The Shoe Snob Blog

March 13, 2014

Written by , Posted in News

Yanko Shoes – Yet Another Spanish Shoemaker

yanko shoes1

While I don’t know the exact history of the Yanko origin, from what I have quickly gathered on the world wide web is that they are yet another spin off of the once great Albaladejo family. For those that may not be in the know the Albaladejo family is one of the oldest and most famous shoemakers coming out of Spain, specifically Palma de Mallorca. Once having their own branded shoes, they apparently broke up to create 3 brands: Carmina, Meermin and Yanko. However, I do know that they are no longer associated with the Yanko name. While I have no personal experience with Yanko brand, I can say that from the pictures they look to be of good quality, selling at retail price that puts them between the likes of their two relatives, Carmina and Meermin. I love the image of the brogue above and quite fancy the color combination of the balmoral boot below and if their shoes are as good as they look, well then I dare say that there is another contender in the ring!

yanko shoes

  • RogerP

    I had not heard of this brand but like the models shown – particularly the bal boot. Must investigate further.

    • TheShoeSnob

      Glad to have showed you something new Roger!

  • Andrew

    Yanko is really better than Carmina!

    • TheShoeSnob

      that is a bold statement…might have to find out now first hand

  • yanko.pl

    Dear Justin,
    ——————————–
    YANKO is a brand of luxury shoes from the island of Mallorca, created in 1961 by masters artisans specializing in the manufacture of footwear, which led it to become one of the largest shoemakers companies in Europe during the 80s . So much that by that time, YANKO got to make more than a million pairs of shoes a year.

    Antonio Llobera , a renowned businessman in the footwear sector , supported by a powerful team of partners , acquired the business in 2005 after financial mismanagement of the former owners . Since 2007 , the tandem of Antonio Llobera and master craftsmen originary from the island of Mallorca, have managed to provide a signature of his own and now with international sights. Currently, YANKO , besides being present in a selection of the best selling points , is expanding internationally and is establishing itself as a leading brand in the Asian and European markets , and American.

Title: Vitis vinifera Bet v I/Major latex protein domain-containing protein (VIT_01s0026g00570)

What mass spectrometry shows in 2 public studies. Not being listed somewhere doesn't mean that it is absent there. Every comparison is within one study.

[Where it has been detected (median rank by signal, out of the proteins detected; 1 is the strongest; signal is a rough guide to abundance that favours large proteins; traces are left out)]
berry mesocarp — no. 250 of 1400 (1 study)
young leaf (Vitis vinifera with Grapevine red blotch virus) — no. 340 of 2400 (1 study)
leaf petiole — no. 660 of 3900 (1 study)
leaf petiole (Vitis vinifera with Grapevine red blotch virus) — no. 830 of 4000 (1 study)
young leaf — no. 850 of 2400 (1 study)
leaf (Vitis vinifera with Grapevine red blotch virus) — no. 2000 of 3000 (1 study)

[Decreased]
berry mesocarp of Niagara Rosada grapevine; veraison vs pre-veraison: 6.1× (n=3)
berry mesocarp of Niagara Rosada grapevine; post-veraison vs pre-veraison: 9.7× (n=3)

https://www.facebook.com/yanko.handmade.shoes
    ————————————

    Best Regards
    Daniel’s from Poland 🙂

    • TheShoeSnob

      Thanks for sharing Daniel

  • wiwtwg

    I have a number of pairs of Yanko as they have supplied the house shoes for Carson St. Clothiers in NYC. I picked them up at half off and I was blown away with the quality for the price. I also own both Meermin and multiple pairs of Carminas.

    I found the construction and style to be virtually identical to what Carmina offers. The leather is perhaps just a tad less in quality, but very close if not even. The lasts seem to be slightly roomier than the Carminas I own (which is now preferred after developing a bone spur in my foot) but much more tailored than the Meermins which are overly roomy in almost every style.

    Overall I would like to see more availability of the brand Stateside and have been very pleased with their offerings.

    • TheShoeSnob

      Thank you for sharing. I am sure that many people found that helpful

  • Adam

    I have a pair of Carmina boots and a pair of Yanko boots. One is box calf, one is apparently high polished calf. But smells and feels like my Horween Cordovan boots (less thick leather though, so maybe really polished calf or perhaps Japanese Cordovan). Man I need to stop buying these boots on random trips through Asia.

    Anyway, both seem well constructed. Not of the quality of my Corthay or G&G shoes.. But nice none the less. The Carminas are a bit older, held up well, but leather quality is of that of a Korean or Japanese brand. The Yankos although leather unknown seems a bit thin, but better overall finish.

    Honestly weird about the Yanko leather, since as I said, it feels like a thin Cordovan, and not like patent leather or high polished calf (of which I have both). Also doesn’t smell like calf.

    The Yankos fit better then the Carmina boots. But it’s dependant on foot type.

    • TheShoeSnob

      thanks for sharing Adam